While we’re on the topic of characters, here are a few more random thoughts about movie characters for you to chew on: Everyone Loves a Hero Heroes come in all shapes and sizes. They face all kinds of challenges. What all heroes have in common is that, for one reason or another, we admire … More Random Thoughts on Main Characters
In Act One, your reader meets your main character. They form an opinion of who that characters is. Watching your character make decisions, face obstacles and takes actions — no matter how small and seemingly insignificant — enables your reader to hone and refine that first impression. Then what…? How do you keep your reader … More 5 More Tips for Creating Characters
While plots most be original and compelling, characters are the key to every great movie. Your characters are the emotional core of your story. It is through them that your audience engages and experiences the world you have created. To write great characters you must know them and understand them. They must live in your … More 3 Steps to Introducing Characters
When writing a screenplay, a “beat sheet” is an invaluable tool. After you’ve come up with your concept; characters; beginning, middle and end of your story, a beat sheet enables you to put it all together and take a 30,000-ft view of your story. A beat sheet allows you to check your work. It allows … More Constructing A Beatsheet
Plotlines vs Loglines As we discussed last week, plotlines and loglines are different. Loglines are selling tools designed to excite an audience. Plotlines are designed to help you, the writer, clearly understand the beginning, middle and end of your script. A good plotline will distill the essential dramatic elements of your script down to their … More Plotline Essentials: “The 8 C’s”
From the Nitty Gritty to the 30,000-ft View Let’s take a break from dissecting the inner working of a scene. Let’s step back and examine the process from back to front. When you’re script is done and even before, when you’re in the middle of writing, if you tell someone that you’re working on a script, … More Loglines vs. Plotlines
Beginning, Middles and Ends In a screenplay, just like your plot, a well-structured scene will have a beginning, middle and end. Beginnings You must establish who the protagonist of the scene is and what they want. Except for the first time we meet a character, this is done BEFORE the scene starts. This is what … More The Well Written Scene, Part 2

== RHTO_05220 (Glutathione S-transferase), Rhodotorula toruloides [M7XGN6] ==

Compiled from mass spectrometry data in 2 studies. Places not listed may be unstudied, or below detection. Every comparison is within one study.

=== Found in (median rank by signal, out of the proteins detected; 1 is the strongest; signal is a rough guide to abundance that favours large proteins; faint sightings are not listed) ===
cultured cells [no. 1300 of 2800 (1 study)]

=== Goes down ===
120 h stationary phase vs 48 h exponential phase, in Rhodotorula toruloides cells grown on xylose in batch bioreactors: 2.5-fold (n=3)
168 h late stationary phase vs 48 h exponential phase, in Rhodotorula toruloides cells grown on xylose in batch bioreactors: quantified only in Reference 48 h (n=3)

One Good Scene Deserves Another While we’re on the topic of scene work, let’s examine what makes a scene pop in a screenplay. What are the essential tasks of a scene in a screenplay? They must do two essential things. Move the story forward and keep the audience engaged. One Job at a Time A … More The Well Written Scene, Part 1
The end of punctuation: full stop. This will complete our examination of how to use punctuation to create vivid imagery in your narrative description and how to imply camera angles and pacing edits without revealing that’s what you are doing. If there’s anything I’ve missed, send me a note. I’ll be happy to answer your … More Directing Through Punctuation, Part 4.
Backwards and forwards. As we continue our exploration of how to use punctuation in the narrative description of a screenplay, don’t forget the example we’re looking using. It’s from the first page of Shane Black’s 2005 directorial debut, Kiss Kiss Bang Bang: The girl starts to SCREAM. SHRIEKING. Writhing in agony. Tears streaming. Harold stares … More Directing Through Punctuation, Part 3.